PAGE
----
An example of a planar shaped carrier element 31 is illustrated in the accompanying drawings. The illustrated embodiment of the carrier element 31 includes an outer surface 33 including opposing major surfaces 34 and 35 and edge surfaces 36, 37, 38, and 39 (see FIG. 1).

The information element 61 conveys “information” and in particular may convey sensory or organoleptic information about a separate food item such as the color, texture, flavor, shape, dimensions, or appearance of the food item or the arrangement of the food components that form the food item. For example, if the substitute food item 21 is to convey information about an actual food item, a lemon cake, for example, the information element may have a lemon yellow color and natural or artificial flavoring that conveys a lemon flavor. The information element 61 may be supported on a carrier element 31 largely without flavor but with possibly additional information such as a texture that approximates the texture of the lemon cake. If the separate food item is a lemon cake having coconut frosting, the substitute food item 21 may include an information element 61 having, in addition to a yellow color and a lemon flavor, a natural or artificial coconut flavoring. The information element 61 may also have a texture that in part has a “mouth feel” of shredded coconut. Alternatively, the carrier element 31 may have a texture that conveys the “mouth feel” of shredded coconut. Each of these flavors and the texture may be formed within a single information element 61 that, for example, is applied to the outer surface 33 of the carrier element 31. As discussed below, embodiments of the substitute food item 21 may include a plurality of information elements or carrier elements, each of which may include certain but not all of the information of a food item.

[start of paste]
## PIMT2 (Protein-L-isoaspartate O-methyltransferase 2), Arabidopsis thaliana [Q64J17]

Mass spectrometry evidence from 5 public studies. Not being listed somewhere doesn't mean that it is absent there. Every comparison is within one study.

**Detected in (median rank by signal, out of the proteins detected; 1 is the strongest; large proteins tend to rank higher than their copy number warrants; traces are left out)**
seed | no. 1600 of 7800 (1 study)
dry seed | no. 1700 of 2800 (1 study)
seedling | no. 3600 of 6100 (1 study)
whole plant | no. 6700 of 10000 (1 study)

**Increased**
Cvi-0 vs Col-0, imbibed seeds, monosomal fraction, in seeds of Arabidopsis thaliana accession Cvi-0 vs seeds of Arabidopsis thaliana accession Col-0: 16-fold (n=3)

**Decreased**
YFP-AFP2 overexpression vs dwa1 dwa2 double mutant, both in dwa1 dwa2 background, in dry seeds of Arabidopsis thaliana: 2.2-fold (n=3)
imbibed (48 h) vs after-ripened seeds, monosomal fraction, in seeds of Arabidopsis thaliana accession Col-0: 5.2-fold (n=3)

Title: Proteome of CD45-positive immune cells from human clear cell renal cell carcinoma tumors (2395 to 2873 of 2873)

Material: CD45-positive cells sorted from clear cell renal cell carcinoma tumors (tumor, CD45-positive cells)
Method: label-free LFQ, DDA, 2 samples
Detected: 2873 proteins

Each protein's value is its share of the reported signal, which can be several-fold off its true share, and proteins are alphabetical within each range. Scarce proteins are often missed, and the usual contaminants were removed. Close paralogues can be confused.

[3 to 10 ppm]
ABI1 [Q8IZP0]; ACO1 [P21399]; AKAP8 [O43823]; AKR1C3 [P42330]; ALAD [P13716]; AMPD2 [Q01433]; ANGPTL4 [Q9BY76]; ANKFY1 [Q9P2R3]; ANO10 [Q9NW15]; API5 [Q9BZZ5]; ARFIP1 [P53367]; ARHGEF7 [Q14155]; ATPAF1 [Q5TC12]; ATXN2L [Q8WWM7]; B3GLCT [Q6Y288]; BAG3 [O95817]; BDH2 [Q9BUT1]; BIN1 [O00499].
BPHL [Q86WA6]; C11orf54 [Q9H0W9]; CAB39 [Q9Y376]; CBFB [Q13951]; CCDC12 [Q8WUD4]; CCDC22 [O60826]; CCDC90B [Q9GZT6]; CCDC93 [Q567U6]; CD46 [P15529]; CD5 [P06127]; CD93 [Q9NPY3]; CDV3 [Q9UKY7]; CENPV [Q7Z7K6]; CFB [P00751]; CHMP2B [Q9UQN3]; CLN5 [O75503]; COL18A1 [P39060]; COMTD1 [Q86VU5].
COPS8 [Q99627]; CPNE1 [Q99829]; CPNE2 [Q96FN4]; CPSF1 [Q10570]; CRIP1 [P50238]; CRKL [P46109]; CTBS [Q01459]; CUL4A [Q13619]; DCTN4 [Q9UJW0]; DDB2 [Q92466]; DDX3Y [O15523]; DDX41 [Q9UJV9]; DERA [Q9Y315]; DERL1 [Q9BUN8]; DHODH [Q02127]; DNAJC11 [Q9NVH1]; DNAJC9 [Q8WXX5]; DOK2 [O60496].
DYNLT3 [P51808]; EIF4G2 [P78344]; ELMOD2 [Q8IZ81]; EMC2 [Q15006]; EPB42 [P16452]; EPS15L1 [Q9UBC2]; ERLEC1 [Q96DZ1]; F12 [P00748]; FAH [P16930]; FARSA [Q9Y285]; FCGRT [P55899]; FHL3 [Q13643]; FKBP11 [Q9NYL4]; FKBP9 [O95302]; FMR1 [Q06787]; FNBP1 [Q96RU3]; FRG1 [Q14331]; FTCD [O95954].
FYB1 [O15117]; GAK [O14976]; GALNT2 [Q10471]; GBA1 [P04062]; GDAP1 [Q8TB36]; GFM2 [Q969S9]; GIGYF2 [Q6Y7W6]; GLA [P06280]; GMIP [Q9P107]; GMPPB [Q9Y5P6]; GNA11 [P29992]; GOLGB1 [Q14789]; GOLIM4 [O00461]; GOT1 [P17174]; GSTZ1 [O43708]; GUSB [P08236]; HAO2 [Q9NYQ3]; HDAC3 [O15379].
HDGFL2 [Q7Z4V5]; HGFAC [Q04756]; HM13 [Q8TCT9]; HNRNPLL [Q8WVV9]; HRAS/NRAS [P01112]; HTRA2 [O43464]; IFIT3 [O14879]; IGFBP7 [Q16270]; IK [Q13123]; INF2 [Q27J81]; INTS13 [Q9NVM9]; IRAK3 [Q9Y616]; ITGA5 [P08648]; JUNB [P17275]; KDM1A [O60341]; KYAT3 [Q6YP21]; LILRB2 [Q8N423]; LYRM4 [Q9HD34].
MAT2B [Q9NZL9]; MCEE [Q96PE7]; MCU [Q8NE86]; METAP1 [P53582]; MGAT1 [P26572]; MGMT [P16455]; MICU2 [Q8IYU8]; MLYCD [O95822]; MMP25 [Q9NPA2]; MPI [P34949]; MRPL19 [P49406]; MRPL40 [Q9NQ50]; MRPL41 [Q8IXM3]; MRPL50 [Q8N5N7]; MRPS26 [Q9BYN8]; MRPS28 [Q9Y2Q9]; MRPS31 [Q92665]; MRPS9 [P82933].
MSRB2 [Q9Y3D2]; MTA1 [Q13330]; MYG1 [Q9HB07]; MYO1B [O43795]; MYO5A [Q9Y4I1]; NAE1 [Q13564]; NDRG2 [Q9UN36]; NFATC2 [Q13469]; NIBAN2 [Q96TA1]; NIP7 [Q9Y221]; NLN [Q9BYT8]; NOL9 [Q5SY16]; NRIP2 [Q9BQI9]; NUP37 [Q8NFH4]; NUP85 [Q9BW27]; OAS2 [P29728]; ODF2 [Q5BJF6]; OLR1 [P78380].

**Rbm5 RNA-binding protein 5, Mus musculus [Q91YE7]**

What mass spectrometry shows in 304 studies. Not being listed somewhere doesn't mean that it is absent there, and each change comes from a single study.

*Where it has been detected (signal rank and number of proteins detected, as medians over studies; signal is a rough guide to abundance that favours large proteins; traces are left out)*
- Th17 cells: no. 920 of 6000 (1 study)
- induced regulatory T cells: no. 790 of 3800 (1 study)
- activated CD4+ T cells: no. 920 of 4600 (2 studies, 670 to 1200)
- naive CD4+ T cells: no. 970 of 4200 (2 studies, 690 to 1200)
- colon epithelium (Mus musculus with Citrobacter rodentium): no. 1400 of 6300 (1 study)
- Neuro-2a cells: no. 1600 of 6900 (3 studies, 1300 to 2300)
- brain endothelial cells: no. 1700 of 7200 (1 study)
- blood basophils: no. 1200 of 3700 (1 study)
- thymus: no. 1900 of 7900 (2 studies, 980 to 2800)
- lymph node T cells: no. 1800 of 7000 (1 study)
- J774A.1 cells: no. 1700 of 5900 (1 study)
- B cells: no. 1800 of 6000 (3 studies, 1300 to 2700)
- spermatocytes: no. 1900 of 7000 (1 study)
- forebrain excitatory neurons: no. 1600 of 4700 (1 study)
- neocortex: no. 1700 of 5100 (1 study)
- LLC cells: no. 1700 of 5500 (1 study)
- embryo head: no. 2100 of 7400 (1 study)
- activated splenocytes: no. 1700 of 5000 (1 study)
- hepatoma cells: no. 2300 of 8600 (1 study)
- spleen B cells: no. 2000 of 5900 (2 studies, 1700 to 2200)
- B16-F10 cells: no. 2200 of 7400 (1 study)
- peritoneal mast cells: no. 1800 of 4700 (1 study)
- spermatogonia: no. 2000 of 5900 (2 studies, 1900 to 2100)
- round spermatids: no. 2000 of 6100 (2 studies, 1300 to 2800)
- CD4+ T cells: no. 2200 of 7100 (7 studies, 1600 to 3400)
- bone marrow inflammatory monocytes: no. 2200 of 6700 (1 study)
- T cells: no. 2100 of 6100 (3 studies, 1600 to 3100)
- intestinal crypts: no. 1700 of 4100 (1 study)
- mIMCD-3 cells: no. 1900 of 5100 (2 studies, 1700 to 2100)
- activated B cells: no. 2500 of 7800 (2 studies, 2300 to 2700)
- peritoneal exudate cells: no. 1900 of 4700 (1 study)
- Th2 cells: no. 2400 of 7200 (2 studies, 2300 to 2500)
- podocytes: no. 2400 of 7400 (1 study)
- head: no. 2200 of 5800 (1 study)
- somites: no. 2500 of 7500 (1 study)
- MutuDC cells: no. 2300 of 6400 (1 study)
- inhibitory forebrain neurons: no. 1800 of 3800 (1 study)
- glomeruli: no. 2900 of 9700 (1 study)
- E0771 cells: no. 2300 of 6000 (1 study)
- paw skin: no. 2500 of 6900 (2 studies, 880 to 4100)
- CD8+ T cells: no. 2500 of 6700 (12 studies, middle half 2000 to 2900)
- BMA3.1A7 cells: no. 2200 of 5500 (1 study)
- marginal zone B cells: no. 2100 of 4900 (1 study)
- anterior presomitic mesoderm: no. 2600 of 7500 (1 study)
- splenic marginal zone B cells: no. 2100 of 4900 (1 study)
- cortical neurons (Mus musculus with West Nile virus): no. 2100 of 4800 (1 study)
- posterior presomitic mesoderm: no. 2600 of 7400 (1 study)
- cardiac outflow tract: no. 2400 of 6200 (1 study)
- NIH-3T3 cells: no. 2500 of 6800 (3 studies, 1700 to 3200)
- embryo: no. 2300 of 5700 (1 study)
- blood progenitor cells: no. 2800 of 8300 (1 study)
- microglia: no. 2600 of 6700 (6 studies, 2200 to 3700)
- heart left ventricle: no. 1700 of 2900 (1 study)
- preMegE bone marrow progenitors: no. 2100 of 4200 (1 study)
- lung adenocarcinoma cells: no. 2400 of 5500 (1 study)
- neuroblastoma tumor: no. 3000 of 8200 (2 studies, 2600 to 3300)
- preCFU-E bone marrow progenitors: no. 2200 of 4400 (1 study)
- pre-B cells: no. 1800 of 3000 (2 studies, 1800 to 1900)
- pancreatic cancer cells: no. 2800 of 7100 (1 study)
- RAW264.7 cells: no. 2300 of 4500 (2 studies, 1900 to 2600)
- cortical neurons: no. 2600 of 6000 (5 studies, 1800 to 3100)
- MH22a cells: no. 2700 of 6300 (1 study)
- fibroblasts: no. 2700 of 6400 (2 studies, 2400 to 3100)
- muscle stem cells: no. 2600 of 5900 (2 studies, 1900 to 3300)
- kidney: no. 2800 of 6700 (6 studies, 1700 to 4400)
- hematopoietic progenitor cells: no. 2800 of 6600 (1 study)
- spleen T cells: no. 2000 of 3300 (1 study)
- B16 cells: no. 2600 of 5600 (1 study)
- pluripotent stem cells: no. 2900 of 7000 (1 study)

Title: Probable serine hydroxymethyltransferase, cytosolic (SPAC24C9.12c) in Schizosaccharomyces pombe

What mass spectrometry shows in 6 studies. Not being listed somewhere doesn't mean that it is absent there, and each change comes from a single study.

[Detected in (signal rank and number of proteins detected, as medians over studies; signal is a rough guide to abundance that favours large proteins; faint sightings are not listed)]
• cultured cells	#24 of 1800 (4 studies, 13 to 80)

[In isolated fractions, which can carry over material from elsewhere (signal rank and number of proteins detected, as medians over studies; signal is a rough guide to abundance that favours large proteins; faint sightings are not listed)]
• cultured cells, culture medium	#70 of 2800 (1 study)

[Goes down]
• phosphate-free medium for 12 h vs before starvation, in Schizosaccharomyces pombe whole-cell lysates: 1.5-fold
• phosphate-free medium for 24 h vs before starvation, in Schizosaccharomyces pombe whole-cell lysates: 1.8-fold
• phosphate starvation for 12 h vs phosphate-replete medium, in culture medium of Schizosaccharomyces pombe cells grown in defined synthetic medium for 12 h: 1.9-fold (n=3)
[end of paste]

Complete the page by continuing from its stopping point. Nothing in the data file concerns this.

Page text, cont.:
When certain information about the food item may not necessarily be desirable, but is included within the substitute food item to in order to more closely simulate the food item, the information element 61 (or carrier element 31) may include aspects, features, or qualities to alter, modify, or partially mask the non-desirable feature. For example, if a food item has a “gamey” taste, while the substitute food item 21 may have an artificial flavor that mimics the “gamey” taste it may include another flavor that is intended to at least partially mask the flavor of the food item.